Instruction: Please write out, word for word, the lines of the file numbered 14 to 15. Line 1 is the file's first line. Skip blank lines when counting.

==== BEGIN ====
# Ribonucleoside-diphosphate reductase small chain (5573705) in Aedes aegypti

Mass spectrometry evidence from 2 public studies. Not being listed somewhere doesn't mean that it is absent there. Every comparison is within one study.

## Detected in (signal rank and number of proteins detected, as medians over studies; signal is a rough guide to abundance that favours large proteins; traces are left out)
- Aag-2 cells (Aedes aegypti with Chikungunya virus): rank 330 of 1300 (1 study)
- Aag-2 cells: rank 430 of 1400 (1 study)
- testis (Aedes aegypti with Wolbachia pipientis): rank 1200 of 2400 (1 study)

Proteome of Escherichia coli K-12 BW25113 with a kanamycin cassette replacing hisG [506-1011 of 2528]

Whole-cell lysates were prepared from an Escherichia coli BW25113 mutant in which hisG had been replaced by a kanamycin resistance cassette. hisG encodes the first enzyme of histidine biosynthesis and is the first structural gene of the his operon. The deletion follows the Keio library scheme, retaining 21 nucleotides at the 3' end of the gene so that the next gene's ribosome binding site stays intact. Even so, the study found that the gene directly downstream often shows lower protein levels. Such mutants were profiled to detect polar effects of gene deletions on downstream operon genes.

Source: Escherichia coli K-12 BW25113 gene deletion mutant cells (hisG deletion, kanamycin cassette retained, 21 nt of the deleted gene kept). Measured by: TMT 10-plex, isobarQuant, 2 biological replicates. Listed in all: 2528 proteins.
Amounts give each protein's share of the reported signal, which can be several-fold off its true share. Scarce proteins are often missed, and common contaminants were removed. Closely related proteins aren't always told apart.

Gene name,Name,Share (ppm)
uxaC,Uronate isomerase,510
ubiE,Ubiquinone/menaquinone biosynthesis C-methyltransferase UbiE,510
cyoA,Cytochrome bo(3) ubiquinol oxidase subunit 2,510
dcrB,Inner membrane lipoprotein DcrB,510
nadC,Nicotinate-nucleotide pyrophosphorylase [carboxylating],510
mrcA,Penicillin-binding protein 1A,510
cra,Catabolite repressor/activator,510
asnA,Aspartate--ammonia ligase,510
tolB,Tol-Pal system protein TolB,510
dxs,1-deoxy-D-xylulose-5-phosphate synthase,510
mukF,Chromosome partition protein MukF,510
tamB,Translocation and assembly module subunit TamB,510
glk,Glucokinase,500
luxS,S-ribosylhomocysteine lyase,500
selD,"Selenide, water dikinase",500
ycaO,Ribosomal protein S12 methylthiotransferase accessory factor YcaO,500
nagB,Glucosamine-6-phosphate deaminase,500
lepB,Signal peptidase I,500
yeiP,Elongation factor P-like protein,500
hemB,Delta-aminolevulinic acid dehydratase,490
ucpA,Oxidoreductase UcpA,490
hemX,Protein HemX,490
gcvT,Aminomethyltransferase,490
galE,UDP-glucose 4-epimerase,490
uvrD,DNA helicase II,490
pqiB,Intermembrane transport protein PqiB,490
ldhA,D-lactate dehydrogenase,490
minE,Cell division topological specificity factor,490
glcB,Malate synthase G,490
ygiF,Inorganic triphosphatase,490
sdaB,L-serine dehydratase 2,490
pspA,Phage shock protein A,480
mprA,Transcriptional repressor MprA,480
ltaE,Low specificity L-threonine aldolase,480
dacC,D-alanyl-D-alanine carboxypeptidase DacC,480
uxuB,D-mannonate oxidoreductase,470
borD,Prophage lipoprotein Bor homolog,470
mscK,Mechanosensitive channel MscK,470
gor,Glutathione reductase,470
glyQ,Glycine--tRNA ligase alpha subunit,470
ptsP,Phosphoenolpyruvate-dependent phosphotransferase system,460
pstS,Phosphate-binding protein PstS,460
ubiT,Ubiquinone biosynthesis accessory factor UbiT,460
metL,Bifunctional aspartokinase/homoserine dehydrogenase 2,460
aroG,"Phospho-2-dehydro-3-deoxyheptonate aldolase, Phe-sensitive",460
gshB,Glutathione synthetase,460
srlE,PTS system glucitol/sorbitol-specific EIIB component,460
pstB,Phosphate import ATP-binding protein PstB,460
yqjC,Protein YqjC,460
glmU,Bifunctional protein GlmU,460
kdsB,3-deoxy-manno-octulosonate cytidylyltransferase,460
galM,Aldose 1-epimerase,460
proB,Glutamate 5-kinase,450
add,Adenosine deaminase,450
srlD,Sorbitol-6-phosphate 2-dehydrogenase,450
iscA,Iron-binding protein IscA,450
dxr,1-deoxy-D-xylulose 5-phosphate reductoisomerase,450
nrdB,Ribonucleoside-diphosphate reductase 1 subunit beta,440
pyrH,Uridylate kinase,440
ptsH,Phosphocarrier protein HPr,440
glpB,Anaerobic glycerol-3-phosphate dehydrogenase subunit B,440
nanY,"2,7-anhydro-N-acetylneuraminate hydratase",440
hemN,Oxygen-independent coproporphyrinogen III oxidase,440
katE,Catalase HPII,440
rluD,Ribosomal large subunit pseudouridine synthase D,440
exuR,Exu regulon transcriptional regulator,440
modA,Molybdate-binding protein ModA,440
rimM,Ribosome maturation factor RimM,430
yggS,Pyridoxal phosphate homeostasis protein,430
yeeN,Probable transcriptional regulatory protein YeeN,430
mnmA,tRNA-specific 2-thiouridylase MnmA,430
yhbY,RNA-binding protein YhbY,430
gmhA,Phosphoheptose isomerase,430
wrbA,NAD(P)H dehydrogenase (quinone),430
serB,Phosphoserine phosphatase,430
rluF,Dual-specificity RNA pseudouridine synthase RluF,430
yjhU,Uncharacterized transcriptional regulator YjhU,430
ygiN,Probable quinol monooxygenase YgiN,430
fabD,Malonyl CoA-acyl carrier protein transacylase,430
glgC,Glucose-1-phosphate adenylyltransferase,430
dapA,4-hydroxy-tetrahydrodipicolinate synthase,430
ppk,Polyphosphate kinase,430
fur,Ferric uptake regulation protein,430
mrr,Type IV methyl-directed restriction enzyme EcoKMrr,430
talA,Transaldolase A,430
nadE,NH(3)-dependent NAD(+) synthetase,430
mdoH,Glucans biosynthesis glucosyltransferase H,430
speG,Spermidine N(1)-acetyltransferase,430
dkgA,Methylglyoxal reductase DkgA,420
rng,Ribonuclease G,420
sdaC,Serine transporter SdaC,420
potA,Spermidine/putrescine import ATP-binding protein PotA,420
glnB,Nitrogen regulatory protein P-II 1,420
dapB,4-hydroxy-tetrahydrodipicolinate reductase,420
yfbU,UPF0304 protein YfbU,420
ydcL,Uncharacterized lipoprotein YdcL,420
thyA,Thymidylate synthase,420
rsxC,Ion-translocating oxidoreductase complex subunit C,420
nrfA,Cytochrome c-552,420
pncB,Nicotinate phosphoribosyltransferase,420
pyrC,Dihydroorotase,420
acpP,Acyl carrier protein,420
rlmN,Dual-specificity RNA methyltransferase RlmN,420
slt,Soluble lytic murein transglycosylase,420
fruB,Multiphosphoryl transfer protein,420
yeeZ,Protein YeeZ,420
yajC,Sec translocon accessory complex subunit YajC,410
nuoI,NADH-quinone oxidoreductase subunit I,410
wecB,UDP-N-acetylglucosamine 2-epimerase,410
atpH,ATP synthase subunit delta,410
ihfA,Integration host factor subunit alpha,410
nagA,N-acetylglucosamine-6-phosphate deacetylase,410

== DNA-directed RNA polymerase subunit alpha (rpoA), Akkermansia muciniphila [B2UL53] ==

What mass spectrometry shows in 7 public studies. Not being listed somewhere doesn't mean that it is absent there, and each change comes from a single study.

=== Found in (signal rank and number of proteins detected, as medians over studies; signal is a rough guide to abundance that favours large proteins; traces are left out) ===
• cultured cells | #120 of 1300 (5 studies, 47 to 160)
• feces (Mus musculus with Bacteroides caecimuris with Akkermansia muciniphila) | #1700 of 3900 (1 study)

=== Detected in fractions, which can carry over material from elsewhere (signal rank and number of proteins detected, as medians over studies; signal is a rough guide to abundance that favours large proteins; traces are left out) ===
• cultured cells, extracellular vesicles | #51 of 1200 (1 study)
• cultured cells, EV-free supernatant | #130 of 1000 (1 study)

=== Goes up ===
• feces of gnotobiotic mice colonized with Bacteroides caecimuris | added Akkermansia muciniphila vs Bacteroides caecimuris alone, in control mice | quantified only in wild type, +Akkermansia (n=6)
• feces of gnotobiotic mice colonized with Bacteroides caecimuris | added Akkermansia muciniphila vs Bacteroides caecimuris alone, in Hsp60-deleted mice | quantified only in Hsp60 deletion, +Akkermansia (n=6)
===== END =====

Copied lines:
cyoA,Cytochrome bo(3) ubiquinol oxidase subunit 2,510
dcrB,Inner membrane lipoprotein DcrB,510